Another thought would be that if you obtain a Doctorate degree from say a program like Butler or LMU or Lynchburg this should allow you to have FPA/independence after graduation. I see this as a tier system, new grads= supervising physician, a PA that has been in a practice setting (FM, ortho etc) for, say 5 years, should be able to achieve FPA, PAs with doctorate level training automatically get FPA regardless of how long they have been in their practice setting. If in the future PA programs move to entry level doctorate programs then there should only be supervision by a physician for x number of years in any setting then its FPA. Each setting may have more or less years of supervision.

This supervision issue needs to change in some form or another or we will be passed over for job to other professionals with inferior training etc. 

Just my 2 cents...

 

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19 minutes ago, 1/4WCorpsman said:

I am all for the change and welcome the possible new opportunity it could present. However I think we all are in agreement that the archaic supervision of a physician is the main thing holding us back. While I agree there should be some level of supervision for a new grad but after about 5 years (or some other time frame that is appropriate) in a certain field I believe we should have full independence. 

Another thought would be that if you obtain a Doctorate degree from say a program like Butler or LMU or Lynchburg this should allow you to have FPA/independence after graduation. I see this as a tier system, new grads= supervising physician, a PA that has been in a practice setting (FM, ortho etc) for, say 5 years, should be able to achieve FPA, PAs with doctorate level training automatically get FPA regardless of how long they have been in their practice setting. If in the future PA programs move to entry level doctorate programs then there should only be supervision by a physician for x number of years in any setting then its FPA. Each setting may have more or less years of supervision.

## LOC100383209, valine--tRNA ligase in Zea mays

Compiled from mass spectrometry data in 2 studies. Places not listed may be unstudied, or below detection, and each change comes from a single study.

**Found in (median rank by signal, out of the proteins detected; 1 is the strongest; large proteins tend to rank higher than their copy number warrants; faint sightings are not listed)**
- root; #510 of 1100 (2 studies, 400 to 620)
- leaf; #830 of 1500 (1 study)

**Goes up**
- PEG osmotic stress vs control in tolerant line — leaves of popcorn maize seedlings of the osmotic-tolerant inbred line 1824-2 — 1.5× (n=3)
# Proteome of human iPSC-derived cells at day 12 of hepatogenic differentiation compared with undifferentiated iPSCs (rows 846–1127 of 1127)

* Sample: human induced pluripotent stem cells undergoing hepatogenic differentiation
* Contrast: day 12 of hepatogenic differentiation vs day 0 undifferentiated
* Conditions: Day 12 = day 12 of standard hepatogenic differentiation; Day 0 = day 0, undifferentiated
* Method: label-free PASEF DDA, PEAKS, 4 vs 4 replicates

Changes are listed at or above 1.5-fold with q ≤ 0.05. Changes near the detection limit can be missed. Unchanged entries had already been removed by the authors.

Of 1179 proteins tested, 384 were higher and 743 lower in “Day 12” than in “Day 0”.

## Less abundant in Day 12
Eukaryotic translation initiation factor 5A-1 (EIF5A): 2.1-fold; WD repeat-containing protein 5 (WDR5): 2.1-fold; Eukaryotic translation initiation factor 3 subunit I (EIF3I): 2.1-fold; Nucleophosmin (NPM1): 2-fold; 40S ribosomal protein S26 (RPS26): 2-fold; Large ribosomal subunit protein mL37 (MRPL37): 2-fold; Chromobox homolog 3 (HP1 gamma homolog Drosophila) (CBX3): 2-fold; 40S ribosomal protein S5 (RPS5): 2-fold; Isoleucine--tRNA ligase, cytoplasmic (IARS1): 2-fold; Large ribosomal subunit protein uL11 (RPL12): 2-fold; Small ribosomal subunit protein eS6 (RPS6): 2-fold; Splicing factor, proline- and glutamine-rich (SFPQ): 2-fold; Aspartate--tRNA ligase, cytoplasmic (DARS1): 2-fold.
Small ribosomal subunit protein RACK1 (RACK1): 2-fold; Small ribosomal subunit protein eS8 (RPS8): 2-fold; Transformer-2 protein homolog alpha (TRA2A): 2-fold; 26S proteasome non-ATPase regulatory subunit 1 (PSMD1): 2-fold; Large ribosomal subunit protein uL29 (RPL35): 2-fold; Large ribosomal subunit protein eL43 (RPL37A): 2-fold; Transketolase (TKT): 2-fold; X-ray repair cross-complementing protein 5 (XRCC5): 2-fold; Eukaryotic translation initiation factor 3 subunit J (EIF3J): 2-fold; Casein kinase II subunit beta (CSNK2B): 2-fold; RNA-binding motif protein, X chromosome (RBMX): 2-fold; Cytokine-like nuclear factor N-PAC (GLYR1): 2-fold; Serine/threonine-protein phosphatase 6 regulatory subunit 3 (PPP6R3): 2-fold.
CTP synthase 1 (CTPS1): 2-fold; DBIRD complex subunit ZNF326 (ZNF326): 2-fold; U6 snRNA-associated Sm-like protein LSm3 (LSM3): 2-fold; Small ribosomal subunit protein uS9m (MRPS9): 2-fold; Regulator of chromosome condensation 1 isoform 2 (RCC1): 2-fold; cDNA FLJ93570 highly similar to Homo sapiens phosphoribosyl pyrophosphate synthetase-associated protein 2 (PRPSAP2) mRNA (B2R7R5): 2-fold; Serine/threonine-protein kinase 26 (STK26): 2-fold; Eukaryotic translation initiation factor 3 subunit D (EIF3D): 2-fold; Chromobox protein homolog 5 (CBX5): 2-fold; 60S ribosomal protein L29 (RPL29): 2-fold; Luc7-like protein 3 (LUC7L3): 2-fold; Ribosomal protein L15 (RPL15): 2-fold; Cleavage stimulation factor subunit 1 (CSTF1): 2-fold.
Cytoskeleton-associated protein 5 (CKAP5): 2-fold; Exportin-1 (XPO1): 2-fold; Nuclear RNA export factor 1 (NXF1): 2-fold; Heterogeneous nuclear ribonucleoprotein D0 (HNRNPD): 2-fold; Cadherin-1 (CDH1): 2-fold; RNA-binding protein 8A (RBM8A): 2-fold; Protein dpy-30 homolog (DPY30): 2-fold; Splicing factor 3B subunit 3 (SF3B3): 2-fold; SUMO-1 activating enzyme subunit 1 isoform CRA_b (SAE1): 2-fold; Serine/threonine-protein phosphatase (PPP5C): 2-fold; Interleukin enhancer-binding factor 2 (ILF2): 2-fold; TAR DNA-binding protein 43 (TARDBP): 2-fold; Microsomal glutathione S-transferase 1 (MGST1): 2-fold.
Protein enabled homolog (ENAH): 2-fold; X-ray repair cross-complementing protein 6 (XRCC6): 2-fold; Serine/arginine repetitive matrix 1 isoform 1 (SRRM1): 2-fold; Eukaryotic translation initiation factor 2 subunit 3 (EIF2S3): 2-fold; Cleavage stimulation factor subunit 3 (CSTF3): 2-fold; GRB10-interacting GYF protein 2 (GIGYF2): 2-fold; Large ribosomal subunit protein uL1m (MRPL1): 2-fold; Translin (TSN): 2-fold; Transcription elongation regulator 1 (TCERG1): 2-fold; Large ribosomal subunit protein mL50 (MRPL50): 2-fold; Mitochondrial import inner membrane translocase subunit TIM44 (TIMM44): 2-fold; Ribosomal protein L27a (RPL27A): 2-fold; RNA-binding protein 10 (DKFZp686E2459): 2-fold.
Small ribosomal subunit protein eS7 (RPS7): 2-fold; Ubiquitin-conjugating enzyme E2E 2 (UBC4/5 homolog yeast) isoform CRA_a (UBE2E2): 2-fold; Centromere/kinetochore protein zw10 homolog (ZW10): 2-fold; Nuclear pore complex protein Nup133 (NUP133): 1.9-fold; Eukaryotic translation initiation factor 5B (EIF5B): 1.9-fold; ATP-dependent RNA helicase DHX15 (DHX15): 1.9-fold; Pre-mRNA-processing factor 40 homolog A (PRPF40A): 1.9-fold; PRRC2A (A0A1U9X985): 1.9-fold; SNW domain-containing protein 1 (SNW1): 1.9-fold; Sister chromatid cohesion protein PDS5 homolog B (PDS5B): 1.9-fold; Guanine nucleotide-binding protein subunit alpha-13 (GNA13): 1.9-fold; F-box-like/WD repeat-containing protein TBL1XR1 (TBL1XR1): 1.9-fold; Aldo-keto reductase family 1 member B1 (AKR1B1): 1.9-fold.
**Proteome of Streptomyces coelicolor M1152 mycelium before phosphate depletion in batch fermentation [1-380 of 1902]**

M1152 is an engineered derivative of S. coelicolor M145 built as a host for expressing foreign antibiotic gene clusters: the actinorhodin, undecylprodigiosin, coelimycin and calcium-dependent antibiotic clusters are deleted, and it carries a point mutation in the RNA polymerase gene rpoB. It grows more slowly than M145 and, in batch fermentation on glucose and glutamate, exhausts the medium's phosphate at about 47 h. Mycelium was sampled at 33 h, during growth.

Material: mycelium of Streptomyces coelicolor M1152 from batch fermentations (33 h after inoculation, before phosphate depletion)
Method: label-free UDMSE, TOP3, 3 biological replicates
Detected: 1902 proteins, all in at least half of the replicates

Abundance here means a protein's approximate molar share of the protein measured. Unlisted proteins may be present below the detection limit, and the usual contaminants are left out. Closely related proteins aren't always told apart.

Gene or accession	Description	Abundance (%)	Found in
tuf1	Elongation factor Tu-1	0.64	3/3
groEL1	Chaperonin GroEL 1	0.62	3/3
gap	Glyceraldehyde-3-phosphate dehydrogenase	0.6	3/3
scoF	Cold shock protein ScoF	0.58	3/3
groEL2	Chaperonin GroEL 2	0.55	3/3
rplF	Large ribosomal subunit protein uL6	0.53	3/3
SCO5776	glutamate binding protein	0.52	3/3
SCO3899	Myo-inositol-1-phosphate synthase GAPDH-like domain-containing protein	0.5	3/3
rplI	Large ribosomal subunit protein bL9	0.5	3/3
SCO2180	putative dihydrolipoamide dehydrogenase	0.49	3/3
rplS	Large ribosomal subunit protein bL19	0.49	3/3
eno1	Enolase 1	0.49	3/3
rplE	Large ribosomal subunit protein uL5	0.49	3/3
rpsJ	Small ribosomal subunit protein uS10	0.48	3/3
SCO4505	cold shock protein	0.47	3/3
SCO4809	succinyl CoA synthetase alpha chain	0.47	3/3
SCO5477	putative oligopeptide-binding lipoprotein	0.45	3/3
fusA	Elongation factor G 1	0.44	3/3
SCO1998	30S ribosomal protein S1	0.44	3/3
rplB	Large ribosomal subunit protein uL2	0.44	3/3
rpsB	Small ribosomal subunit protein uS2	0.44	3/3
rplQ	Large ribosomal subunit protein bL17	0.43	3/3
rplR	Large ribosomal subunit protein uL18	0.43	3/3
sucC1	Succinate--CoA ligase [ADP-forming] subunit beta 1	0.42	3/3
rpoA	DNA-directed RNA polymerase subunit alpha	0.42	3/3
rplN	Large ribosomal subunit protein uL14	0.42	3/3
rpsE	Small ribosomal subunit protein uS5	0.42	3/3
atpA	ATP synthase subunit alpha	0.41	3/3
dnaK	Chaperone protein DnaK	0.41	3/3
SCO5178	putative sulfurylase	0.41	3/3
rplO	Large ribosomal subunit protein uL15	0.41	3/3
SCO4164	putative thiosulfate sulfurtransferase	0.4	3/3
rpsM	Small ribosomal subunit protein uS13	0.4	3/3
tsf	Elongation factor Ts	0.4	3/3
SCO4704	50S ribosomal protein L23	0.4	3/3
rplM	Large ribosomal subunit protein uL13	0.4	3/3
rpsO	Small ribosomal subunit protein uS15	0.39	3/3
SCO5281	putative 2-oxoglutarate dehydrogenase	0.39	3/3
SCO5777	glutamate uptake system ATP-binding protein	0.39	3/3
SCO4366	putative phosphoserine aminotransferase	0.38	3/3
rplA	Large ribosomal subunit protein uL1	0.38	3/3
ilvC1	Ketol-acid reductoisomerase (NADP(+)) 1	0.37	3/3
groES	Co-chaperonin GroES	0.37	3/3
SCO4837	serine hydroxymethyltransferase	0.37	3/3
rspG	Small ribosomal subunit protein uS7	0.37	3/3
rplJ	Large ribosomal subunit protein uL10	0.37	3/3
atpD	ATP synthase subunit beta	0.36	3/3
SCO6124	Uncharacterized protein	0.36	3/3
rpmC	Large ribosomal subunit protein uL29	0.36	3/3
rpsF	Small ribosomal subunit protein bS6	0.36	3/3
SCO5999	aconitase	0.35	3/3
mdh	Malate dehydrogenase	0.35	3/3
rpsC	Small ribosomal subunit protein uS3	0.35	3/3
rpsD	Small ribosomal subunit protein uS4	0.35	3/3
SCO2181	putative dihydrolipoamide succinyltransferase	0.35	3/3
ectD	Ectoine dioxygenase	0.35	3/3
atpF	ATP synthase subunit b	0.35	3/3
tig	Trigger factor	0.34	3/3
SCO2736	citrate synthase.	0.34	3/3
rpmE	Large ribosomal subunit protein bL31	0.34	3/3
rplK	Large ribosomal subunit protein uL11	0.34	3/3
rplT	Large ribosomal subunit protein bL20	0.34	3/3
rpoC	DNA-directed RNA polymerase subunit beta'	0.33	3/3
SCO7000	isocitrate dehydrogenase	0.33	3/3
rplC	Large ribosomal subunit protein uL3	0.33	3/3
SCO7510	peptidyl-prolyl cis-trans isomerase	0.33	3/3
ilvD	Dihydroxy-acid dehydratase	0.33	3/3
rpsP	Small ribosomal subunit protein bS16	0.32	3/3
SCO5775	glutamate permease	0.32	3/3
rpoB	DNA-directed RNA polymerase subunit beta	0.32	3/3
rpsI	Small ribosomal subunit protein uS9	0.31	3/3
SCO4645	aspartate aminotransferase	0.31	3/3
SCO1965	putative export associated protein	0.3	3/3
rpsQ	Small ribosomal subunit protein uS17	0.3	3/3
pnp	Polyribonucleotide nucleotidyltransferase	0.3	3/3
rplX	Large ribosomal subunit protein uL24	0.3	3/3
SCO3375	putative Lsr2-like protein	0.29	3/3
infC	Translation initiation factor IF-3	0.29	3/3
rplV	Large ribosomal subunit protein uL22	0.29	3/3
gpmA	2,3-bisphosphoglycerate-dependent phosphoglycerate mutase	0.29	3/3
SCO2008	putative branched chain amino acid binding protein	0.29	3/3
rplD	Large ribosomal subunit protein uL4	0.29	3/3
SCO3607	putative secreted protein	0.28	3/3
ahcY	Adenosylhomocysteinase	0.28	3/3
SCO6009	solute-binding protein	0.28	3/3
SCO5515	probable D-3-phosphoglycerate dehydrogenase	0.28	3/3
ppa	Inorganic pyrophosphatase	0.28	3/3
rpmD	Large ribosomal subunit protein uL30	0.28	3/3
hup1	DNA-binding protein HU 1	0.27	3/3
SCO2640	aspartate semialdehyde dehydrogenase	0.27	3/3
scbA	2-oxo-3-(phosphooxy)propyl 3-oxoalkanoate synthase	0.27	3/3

This supervision issue needs to change in some form or another or we will be passed over for job to other professionals with inferior training etc. 

Just my 2 cents...

 

Ponder me this.... we will have a doctorate as our core degree in the not to distant future. Would you then say a new grad should have full independence? I'm not picking. I'm just extrapolating.

There is very little disagreement that the old way of supervision is outdated (except among physician groups). Assuming we survive the next 10 years I expect there to be some evolution in "supervision". I'll be long gone when it happens but it is going to be interesting to watch and, IMHO, will be the next great issue for forward thinking PAs to start working on now.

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18 minutes ago, sas5814 said:

Ponder me this.... we will have a doctorate as our core degree in the not to distant future. Would you then say a new grad should have full independence? I'm not picking. I'm just extrapolating.

There is very little disagreement that the old way of supervision is outdated (except among physician groups). Assuming we survive the next 10 years I expect there to be some evolution in "supervision". I'll be long gone when it happens but it is going to be interesting to watch and, IMHO, will be the next great issue for forward thinking PAs to start working on now.

I do not. I also disagree that a doctorate should yield independence regardless of experience. I think 5 years of practice or residency, a good one but those qualifications are for another discussion, should be the path for independence. New grad physicians have no clue what they are doing as interns. I had years of experience as an RN and anesthesia trained before becoming a PA, and I didn’t know jack about FM before I worked in it for years. After that, I knew jack about EM until residency. I’m doing a DMS now and I see the clinical value, but again see it would not sufficiently prepare one to be independent. Hands on experience is really the only way I see to know your specialty, and that does not transfer to other specialties.